The Association of American Medical Colleges (AAMC) recognized UMass Medical School’s Health and Criminal Justice Program for its efforts in improving the health and outcomes of individuals involved in the criminal justice system during the AAMC’s 126th annual meeting Nov. 8 in Baltimore.
“Look at the University of Massachusetts Medical School, which over the last 20 years has built a national reputation for improving the health outcomes of correctional populations,” said Darrell G. Kirch, MD, president and CEO of AAMC, a not-for-profit that serves more than 150 accredited medical schools in the United States and Canada.
“Through research, education and patient care, faculty, students and staff are helping inmates take control of the social and environmental factors that lead to both incarceration and poor health,” Dr. Kirch said. “Faculty at the university also were involved in producing the first comprehensive textbook of inmate mental health, published this year.”
The UMMS Commonwealth Medicine division operates the Health and Criminal Justice Program, which focuses on research and scholarship, education, and service and consulting. The program also runs the Academic Consortium on Criminal Justice Health, which hosts an international, interdisciplinary, peer-reviewed conference annually on correctional health and health policy.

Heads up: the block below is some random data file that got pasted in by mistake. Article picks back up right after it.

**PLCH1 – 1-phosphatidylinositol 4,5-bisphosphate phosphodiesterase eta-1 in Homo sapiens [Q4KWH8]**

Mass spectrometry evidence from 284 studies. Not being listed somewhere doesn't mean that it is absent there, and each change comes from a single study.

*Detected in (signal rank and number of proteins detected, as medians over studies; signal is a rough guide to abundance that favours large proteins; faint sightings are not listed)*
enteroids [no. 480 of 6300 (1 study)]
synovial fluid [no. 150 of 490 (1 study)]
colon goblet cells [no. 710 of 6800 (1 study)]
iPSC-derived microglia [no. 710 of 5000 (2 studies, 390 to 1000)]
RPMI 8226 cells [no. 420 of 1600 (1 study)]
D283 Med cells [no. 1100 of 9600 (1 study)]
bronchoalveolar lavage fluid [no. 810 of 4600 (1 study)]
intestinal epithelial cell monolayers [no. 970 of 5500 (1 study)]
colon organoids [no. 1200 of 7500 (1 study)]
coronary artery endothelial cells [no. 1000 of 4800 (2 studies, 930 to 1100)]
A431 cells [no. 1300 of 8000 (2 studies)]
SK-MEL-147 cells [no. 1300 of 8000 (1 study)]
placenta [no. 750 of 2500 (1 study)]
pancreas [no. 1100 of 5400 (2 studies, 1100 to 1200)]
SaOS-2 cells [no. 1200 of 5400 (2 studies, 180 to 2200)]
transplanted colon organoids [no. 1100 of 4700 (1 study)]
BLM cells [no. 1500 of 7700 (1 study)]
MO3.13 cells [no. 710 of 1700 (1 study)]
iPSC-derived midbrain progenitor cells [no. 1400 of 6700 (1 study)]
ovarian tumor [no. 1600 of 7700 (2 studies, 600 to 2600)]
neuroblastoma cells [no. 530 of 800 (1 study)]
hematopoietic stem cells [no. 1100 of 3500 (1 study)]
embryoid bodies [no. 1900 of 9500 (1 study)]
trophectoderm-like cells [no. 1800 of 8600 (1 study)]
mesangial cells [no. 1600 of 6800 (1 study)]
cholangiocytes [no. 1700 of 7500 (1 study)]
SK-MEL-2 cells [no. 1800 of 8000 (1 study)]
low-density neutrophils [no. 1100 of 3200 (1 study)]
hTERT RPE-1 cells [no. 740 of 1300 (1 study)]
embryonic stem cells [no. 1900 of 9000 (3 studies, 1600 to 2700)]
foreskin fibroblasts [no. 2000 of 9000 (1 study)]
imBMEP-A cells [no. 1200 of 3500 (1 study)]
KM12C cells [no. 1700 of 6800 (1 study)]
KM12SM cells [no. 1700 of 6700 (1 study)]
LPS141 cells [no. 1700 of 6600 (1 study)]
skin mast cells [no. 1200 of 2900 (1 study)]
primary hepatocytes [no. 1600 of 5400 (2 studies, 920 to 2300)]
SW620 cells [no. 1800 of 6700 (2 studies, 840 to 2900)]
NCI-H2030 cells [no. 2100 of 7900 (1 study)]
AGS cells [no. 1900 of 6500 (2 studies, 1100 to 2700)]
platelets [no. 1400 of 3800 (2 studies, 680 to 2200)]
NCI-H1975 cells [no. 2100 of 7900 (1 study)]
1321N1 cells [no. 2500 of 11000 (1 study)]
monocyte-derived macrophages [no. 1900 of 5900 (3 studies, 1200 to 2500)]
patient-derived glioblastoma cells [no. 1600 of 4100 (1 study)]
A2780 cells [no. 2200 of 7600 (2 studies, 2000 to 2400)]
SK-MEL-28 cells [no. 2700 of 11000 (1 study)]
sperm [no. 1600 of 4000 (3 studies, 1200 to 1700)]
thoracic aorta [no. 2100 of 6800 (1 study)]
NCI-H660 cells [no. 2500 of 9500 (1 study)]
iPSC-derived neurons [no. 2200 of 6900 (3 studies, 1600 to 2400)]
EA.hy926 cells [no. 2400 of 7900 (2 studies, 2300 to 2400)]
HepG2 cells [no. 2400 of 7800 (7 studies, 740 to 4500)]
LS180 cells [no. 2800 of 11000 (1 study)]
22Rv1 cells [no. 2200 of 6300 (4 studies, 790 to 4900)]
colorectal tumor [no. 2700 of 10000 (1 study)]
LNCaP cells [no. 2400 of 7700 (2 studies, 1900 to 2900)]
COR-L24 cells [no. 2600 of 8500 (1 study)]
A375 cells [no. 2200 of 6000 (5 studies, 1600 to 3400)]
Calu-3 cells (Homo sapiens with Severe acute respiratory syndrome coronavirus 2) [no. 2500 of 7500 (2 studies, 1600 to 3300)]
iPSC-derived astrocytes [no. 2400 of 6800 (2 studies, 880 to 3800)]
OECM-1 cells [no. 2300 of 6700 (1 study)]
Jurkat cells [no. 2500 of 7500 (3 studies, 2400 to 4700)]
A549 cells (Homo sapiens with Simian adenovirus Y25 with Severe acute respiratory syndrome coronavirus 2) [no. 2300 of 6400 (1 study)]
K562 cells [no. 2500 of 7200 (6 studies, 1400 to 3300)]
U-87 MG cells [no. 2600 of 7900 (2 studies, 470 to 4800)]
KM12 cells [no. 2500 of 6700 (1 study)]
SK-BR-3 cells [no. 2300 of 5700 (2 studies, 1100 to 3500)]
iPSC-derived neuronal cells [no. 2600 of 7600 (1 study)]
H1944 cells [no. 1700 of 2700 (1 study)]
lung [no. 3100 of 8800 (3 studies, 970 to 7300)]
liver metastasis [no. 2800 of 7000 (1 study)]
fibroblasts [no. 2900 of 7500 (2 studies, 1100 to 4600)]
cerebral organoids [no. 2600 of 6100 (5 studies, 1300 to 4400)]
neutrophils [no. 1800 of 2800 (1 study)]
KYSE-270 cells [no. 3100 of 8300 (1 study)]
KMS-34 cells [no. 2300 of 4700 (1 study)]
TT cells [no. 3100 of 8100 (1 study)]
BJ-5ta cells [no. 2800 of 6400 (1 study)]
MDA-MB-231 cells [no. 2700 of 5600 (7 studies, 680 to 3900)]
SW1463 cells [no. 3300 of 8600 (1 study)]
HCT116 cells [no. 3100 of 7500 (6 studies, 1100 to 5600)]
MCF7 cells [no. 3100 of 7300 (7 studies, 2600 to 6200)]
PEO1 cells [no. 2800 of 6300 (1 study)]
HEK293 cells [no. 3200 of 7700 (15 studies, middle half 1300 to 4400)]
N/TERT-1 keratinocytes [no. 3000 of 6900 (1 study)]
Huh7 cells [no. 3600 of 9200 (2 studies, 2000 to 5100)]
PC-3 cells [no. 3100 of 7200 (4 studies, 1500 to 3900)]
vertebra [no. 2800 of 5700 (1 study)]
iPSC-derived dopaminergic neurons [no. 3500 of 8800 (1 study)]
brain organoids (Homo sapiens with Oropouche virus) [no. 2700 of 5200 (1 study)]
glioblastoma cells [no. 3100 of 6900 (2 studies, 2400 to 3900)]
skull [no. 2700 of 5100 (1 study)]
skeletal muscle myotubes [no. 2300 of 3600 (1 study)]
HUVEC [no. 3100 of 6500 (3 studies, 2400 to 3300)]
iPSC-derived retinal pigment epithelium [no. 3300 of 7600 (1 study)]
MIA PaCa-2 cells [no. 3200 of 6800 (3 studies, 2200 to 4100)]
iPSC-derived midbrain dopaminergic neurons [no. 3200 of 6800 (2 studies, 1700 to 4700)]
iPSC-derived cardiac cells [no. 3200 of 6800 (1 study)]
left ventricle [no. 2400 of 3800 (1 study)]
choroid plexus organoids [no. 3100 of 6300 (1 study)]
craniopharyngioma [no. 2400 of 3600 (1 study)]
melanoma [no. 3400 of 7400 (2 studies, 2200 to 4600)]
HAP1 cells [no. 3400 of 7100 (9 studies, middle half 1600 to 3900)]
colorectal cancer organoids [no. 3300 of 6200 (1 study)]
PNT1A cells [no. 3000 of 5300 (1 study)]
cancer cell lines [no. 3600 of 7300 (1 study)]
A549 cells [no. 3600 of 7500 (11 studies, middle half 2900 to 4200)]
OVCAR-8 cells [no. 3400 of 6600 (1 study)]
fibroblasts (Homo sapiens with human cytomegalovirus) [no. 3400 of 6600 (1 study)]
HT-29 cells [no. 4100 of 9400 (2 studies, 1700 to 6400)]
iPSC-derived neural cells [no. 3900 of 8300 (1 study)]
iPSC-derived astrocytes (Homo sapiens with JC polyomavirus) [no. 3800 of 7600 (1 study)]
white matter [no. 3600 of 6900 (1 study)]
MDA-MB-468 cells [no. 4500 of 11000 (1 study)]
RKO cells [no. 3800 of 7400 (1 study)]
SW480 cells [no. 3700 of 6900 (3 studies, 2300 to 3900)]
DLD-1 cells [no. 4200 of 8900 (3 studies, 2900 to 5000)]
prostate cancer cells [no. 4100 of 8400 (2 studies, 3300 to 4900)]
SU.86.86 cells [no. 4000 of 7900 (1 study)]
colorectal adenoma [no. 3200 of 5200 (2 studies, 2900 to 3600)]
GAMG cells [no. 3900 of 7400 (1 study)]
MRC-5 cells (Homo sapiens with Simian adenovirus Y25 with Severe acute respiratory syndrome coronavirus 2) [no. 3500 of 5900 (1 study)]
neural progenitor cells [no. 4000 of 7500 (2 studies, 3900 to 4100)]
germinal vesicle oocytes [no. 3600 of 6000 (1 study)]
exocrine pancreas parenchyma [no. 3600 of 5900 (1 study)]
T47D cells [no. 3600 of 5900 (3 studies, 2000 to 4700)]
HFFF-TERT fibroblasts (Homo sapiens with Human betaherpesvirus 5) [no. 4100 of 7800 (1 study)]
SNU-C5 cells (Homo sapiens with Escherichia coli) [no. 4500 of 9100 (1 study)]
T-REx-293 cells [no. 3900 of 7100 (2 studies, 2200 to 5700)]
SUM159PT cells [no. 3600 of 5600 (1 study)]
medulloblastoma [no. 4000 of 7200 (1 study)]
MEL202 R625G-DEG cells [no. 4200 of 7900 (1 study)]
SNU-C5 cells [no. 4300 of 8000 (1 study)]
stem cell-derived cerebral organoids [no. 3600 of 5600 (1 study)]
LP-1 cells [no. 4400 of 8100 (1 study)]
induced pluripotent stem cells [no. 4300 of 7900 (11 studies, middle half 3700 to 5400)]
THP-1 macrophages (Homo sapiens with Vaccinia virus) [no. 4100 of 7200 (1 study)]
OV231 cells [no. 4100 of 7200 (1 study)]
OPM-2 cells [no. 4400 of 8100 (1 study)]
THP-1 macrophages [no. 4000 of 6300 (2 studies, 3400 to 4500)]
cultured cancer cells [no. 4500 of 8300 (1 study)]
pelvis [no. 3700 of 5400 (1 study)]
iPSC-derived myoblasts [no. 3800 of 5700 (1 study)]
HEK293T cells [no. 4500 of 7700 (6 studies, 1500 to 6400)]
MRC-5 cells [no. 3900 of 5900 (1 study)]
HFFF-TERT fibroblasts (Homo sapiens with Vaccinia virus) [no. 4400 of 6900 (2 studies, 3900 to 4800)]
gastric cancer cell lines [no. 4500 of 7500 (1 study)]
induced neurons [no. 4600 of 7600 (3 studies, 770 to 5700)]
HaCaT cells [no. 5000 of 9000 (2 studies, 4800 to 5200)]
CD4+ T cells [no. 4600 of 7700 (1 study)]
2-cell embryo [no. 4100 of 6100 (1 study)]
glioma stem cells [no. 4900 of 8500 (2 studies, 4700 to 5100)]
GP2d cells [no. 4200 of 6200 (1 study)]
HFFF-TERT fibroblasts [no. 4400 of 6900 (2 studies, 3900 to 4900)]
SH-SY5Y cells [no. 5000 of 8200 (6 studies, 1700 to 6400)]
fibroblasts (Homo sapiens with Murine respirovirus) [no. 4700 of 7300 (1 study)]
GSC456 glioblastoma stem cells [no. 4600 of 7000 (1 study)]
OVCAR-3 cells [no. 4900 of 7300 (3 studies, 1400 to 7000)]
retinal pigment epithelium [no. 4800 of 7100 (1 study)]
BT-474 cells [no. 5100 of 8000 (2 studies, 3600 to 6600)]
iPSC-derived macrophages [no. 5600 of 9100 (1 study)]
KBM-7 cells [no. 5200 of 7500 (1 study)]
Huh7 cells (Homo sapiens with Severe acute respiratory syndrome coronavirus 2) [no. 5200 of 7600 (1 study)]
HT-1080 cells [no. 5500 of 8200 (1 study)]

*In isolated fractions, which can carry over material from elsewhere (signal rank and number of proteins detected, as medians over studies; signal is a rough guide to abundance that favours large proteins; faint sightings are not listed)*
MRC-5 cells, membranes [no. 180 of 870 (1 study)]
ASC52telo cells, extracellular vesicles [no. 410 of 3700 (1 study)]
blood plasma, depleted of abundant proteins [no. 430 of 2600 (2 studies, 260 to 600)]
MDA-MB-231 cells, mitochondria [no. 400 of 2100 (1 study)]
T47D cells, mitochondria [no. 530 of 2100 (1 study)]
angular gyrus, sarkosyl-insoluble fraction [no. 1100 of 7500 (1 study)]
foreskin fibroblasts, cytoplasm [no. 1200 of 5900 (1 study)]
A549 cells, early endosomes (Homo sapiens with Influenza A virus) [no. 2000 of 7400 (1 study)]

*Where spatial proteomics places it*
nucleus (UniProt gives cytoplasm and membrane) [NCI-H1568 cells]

The program’s consulting work involves managing contracts to provide health services for federal correctional institutions. Clients include the Federal Bureau of Prisons’ Federal Medical Centers in Devens, Mass., and Butner, N.C., as well as its Federal Correctional Institutions in Ray Brook, N.Y., and Berlin, N.H..
The textbook referenced by Kirch is the Oxford Textbook of Correctional Psychiatry, the first comprehensive resource on criminal justice mental health issues. It was co-edited by Kenneth L. Appelbaum, MD, a clinical professor of psychiatry at UMMS and director of correctional mental health policy and research at Commonwealth Medicine’s Center for Health Policy and Research.
The first Virtual Site Visit that AAMC produced in August 2014 featured the Health and Criminal Justice Program.